In today’s Exponential Investor

  • What to do next
  • Choose your own VIX
  • Take advantage of connecting

Should you BTFD?

Should you buy when there’s blood on the streets?

Should you run for the hills?

Should you buy stocks when it feels like everyone is clearing out like a bomb threat has just been called in?

Have you found yourself asking these questions at all over the last week?

I have.

It’s a series of questions that always sits in my mind. It’s a series of questions that should always sit in yours.

One of the hardest decision to make at any time in the market is to figure out when to take action.

When do you buy?

When do you sell?

When do you do nothing at all?

Hopefully I’ll be able to help out today with the answers to that.

VIX up, stocks down

Sometimes you’ll hear financial commentary talk about “the VIX”.

The VIX is up, the VIX is down, the VIX is running wild.

But what is the VIX? Well it stands for the volatility index. It’s a measure of how volatile the market expects the US S&P 500 to be.

What you find is that the VIX is a great measure of how the market (the US market) will behave. Take a look at the chart below.

Source: Koyfin

I’ve intentionally cut off the dates below this chart. It is a chart of the VIX.

As you can see, it regularly has a number of peaks and troughs. However, it’s pretty clear there’s an outlier on this chart.

What year do you think that outlier is from?

Let me show you another chart.

Source: Koyfin

This is the VIX again. We also see a pretty wild outlier there as well. These are two different charts looking very much the same.

I’ll ask the same question, what year do you think that outlier is from?

Let’s put your mind to rest.

The first chart is the VIX from March 2018 to today, March 2021.

The second one is the VIX from March 2005 to March 2010.

Those outliers are the two biggest spikes in the VIX since the CBOE launched real-time reporting of it back in 1993. The dotcom bubble didn’t even see the VIX rise as high and as hard as we saw in 2008 and 2020.

What we know is that when the VIX spikes up and hard like this, markets crash.

Considering this, can you anticipate the VIX’s movements and an imminent crash of the market? Can you time your investments to get out before the market crashes and then back in as it bounces back?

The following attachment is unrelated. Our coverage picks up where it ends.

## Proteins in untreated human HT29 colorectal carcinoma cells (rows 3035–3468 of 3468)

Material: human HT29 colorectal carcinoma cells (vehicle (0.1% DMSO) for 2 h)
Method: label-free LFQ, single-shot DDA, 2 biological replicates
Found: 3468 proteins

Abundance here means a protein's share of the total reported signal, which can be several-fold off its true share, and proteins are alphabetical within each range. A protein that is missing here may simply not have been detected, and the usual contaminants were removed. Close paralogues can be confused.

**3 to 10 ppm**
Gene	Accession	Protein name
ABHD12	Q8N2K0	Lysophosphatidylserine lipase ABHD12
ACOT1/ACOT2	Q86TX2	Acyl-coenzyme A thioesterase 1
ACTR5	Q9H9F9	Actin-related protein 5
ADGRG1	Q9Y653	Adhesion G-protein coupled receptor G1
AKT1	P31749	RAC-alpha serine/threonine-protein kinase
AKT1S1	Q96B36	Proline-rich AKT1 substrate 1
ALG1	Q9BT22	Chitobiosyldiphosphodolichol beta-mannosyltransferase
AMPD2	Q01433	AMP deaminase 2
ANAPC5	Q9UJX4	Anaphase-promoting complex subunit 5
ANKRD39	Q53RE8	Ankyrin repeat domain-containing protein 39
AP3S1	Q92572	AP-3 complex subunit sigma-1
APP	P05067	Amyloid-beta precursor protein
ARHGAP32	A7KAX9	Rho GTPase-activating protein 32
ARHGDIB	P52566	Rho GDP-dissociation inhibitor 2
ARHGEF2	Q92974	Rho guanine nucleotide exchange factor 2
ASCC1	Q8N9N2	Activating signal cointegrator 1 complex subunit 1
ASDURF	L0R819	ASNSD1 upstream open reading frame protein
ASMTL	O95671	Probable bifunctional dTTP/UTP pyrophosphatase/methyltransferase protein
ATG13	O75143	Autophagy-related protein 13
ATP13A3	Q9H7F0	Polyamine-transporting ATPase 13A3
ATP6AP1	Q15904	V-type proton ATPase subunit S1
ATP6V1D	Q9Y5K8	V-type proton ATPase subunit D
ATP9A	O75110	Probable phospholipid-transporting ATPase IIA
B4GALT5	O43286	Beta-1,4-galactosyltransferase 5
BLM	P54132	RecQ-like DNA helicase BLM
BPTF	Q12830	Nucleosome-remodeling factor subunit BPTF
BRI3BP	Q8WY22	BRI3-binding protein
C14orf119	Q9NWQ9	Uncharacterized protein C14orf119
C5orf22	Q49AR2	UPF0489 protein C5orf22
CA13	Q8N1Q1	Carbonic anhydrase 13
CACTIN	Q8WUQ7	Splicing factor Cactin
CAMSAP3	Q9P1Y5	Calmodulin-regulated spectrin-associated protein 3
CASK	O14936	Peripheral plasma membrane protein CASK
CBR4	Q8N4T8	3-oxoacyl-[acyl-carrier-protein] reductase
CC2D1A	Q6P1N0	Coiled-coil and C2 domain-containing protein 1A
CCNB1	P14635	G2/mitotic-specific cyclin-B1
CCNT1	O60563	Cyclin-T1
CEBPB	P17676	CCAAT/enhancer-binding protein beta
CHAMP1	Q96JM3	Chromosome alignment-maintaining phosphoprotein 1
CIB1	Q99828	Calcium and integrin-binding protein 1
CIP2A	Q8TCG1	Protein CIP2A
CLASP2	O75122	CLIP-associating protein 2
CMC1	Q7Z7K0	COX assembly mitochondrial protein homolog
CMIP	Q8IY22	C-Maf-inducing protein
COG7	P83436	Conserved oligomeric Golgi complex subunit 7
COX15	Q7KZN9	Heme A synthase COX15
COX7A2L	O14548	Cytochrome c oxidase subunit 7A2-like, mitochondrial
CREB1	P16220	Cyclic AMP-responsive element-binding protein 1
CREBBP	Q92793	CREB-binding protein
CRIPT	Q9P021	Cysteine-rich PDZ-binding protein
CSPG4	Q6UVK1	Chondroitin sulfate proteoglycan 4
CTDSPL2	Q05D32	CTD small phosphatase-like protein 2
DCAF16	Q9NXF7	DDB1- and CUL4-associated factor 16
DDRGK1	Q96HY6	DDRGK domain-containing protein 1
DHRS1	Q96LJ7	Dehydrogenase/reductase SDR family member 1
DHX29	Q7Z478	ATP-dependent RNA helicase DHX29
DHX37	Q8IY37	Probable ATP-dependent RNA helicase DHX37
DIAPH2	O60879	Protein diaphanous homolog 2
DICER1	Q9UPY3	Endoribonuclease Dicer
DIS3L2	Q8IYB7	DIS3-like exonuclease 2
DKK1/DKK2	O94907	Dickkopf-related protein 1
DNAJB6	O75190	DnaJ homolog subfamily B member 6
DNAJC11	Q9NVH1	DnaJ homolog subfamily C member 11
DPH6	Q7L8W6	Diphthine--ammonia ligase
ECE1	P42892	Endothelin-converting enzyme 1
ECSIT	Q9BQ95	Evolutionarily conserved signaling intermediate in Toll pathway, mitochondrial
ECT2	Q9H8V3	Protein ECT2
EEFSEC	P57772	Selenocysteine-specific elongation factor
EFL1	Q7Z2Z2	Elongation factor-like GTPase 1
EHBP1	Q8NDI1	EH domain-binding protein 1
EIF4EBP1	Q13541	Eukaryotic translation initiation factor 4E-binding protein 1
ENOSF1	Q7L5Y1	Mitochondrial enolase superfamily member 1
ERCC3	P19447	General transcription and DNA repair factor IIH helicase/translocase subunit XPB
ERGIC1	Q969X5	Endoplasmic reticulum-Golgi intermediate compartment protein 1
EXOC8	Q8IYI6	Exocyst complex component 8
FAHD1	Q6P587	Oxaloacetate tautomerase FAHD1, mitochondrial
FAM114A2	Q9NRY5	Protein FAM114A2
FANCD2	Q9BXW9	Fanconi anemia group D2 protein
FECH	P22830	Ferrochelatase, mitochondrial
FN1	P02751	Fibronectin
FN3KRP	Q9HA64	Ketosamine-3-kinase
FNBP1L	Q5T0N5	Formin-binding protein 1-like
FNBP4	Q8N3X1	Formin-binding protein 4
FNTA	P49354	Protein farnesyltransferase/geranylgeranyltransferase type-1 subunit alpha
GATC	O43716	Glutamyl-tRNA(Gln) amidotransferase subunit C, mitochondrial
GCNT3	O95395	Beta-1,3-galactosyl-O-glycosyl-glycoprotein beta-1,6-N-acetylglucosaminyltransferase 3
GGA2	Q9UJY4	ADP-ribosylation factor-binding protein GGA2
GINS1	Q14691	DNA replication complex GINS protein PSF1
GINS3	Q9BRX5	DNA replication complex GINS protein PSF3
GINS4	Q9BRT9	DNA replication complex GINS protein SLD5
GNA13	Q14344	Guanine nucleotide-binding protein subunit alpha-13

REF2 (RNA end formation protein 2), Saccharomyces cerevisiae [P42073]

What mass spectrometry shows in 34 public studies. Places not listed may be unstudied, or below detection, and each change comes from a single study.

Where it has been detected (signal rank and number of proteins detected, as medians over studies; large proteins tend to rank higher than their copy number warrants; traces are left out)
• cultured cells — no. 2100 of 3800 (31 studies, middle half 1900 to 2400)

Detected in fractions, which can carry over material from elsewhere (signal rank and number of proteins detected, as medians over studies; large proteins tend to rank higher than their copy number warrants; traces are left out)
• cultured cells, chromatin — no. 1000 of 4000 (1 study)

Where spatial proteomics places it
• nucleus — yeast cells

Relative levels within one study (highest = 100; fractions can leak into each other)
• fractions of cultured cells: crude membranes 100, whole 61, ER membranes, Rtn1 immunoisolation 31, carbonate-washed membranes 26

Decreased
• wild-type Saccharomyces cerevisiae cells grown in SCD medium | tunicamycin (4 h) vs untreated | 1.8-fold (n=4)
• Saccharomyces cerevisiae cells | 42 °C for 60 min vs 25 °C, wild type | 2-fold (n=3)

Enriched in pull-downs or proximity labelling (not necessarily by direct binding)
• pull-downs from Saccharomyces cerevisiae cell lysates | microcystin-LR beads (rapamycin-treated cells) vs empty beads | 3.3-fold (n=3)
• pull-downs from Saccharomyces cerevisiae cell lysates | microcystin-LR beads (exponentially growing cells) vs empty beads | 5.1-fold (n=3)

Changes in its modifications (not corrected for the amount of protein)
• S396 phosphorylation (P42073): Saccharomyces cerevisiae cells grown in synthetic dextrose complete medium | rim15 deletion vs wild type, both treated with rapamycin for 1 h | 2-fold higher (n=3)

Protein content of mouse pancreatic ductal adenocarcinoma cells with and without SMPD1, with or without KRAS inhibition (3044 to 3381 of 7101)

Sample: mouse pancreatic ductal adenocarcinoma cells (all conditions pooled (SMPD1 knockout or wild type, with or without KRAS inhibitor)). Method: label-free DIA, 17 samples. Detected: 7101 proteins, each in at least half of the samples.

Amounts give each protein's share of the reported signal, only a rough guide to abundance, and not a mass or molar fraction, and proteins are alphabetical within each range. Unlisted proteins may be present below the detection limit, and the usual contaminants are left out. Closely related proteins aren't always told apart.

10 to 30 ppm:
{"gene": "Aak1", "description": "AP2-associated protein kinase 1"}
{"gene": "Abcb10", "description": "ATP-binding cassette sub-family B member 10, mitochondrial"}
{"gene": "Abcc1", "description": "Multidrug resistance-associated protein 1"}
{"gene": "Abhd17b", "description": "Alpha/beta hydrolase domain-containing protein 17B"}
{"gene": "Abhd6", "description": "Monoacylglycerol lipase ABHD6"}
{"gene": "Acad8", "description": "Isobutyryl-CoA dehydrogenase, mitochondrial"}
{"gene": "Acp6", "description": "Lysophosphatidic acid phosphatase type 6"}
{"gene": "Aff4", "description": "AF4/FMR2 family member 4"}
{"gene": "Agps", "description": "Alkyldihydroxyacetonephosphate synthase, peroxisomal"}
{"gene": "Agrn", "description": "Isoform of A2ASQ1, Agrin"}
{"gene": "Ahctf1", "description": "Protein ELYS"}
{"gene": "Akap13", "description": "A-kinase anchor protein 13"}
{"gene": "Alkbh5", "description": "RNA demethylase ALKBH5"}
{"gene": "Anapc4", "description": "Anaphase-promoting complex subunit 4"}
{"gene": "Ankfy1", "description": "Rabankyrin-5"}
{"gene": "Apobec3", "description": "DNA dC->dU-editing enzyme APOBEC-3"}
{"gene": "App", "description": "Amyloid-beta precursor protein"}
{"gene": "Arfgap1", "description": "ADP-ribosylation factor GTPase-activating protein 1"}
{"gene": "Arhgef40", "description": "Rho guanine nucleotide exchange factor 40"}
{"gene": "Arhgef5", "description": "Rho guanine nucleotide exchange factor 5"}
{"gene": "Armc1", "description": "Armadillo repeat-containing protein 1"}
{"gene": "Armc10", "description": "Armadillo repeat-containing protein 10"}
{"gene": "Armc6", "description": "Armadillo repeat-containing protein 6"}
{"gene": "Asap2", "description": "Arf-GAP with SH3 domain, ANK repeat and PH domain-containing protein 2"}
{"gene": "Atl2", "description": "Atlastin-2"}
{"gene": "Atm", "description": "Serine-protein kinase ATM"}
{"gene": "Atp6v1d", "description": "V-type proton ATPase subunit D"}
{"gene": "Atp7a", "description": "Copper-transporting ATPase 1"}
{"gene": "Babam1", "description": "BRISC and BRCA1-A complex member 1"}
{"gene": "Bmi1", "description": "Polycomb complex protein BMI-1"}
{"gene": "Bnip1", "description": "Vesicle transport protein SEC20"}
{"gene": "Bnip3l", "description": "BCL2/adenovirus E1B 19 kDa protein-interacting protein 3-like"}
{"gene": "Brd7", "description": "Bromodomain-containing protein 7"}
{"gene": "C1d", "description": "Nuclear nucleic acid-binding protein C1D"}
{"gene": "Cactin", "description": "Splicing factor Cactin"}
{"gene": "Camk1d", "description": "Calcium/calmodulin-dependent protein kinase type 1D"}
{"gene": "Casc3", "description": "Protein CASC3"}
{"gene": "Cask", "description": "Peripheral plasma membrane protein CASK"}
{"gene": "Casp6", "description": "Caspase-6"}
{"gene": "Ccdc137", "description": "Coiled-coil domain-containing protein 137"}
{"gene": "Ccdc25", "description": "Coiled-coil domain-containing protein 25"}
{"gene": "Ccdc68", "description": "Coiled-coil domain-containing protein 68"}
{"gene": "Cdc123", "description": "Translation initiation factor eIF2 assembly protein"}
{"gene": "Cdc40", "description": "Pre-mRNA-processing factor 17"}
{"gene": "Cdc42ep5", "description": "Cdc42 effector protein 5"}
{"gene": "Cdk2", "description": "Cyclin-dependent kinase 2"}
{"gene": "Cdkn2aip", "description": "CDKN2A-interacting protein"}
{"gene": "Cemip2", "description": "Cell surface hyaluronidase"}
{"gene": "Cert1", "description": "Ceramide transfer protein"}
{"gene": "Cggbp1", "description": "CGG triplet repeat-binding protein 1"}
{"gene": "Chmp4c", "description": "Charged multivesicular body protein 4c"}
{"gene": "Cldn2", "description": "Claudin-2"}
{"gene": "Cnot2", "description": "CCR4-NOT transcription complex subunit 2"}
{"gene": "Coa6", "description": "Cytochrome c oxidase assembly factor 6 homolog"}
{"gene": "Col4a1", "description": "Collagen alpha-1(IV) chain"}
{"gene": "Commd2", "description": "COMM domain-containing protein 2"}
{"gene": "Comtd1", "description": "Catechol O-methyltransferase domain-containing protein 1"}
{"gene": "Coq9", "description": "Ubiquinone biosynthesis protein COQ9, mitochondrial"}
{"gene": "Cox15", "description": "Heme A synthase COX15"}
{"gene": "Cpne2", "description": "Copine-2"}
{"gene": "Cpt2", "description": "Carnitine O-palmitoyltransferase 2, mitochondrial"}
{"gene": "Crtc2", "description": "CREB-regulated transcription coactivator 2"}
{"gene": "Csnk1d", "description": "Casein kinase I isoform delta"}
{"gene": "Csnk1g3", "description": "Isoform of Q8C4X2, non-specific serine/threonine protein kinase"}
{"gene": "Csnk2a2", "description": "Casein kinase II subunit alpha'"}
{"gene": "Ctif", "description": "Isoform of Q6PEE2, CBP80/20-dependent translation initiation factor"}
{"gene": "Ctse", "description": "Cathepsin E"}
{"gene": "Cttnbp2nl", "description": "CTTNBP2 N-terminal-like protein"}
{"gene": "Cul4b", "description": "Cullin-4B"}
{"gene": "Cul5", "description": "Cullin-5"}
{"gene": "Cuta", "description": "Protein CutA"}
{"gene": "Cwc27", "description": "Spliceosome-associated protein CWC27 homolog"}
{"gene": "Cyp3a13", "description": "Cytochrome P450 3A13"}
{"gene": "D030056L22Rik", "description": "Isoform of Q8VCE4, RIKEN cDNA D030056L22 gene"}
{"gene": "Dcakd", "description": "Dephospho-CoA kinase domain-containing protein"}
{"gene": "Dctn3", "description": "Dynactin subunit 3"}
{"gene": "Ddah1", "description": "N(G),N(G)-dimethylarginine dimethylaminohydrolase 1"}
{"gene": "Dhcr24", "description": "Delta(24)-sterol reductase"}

Can you use these kinds of measures to know exactly when to buy and when to sell?

Connection, not connecting

The VIX is an important measure because it directly related to the world’s largest stock market. That’s important as an investor in the UK for two reasons:

  1. You might be invested in the US market via direct stocks or via funds or exchange-traded funds (ETFs)
  2. The US has an indirect impact typically on other global markets – when the US market tanks, it’s rarely an isolated event.

Right now the US markets look like they’re tanking. Some of the world’s biggest companies have peeled off losses for the last month with regularity.

Is it a sign of more bloodshed to come? Also, this time a year ago the markets were doing pretty much the exact same thing. They were peeling off peaks from January and February to sink to a devastating market bottom around mid-March.

If we’re about to see the exact same thing, then we’re probably only halfway through what could be even more falls lower.

If the market, your investments, are heading lower, then what should you do?

Well the first thing would be to consider selling out of positions. But my take is that’s the wrong approach.

When you look at the movements of the market right now, it doesn’t correlate to a wild spike in the VIX. Sure, the VIX is at a level that’s higher than normal, but is there a forward expectation that we’re about to see 2008 or 2020 levels of action?

I don’t believe so.

In fact, I think the best thing to do right now is to be building positions in your portfolio.

What’s driving global markets and sentiment right now isn’t actually the VIX. It’s not WallStreetBets, it’s not crypto, bitcoin, the Federal Reserve or central banks printing money.

It’s simply that people have realised there’s a whole bunch of stocks that have been bid up to ridiculous prices and that’s simply not sustainable.

What’s driving the “market” lower right now is all the heat coming out of all the stocks that rampantly boomed in 2020 after the March lows.

I call them the “Zoom Stocks” – the stocks that “zoomed” higher because people thought that the conditions we’ve faced over the last year will be a “new normal”.

No. This isn’t a new normal. This is an anomaly. A year-long anomaly, perhaps a year-and-a-half-long anomaly. But an anomaly, nonetheless.

Our “new normal” will very much look like our “old normal”. That means the “Zoom Stocks” are probably going to continue their trend lower. Investors will realise that we’re not all going to incessantly video conference at home, exercise on the Peloton or exist solely inside our apps.

Human nature means we require, desire, need human contact and interaction. Technology helps us to connect, but it doesn’t replace connection.

Therein lies opportunity. Therein lies what you should do even if the markets are in the midst of a mini-repeat of March 2020.

My view is the stocks you’ll want to avoid most right now are the “Zoom Stocks” that boomed to unsustainable highs last year.

The stocks you’ll want to embrace are all the stocks that include and enhance real-world human interaction and connection. Those stocks are the ones that will surge in 2021, those are the positions you should be looking at.

And in tomorrow’s Exponential Investor, we’ll take a hard look at three of them that could be the best successes of 2021.


Sam Volkering
Editor, Exponential Investor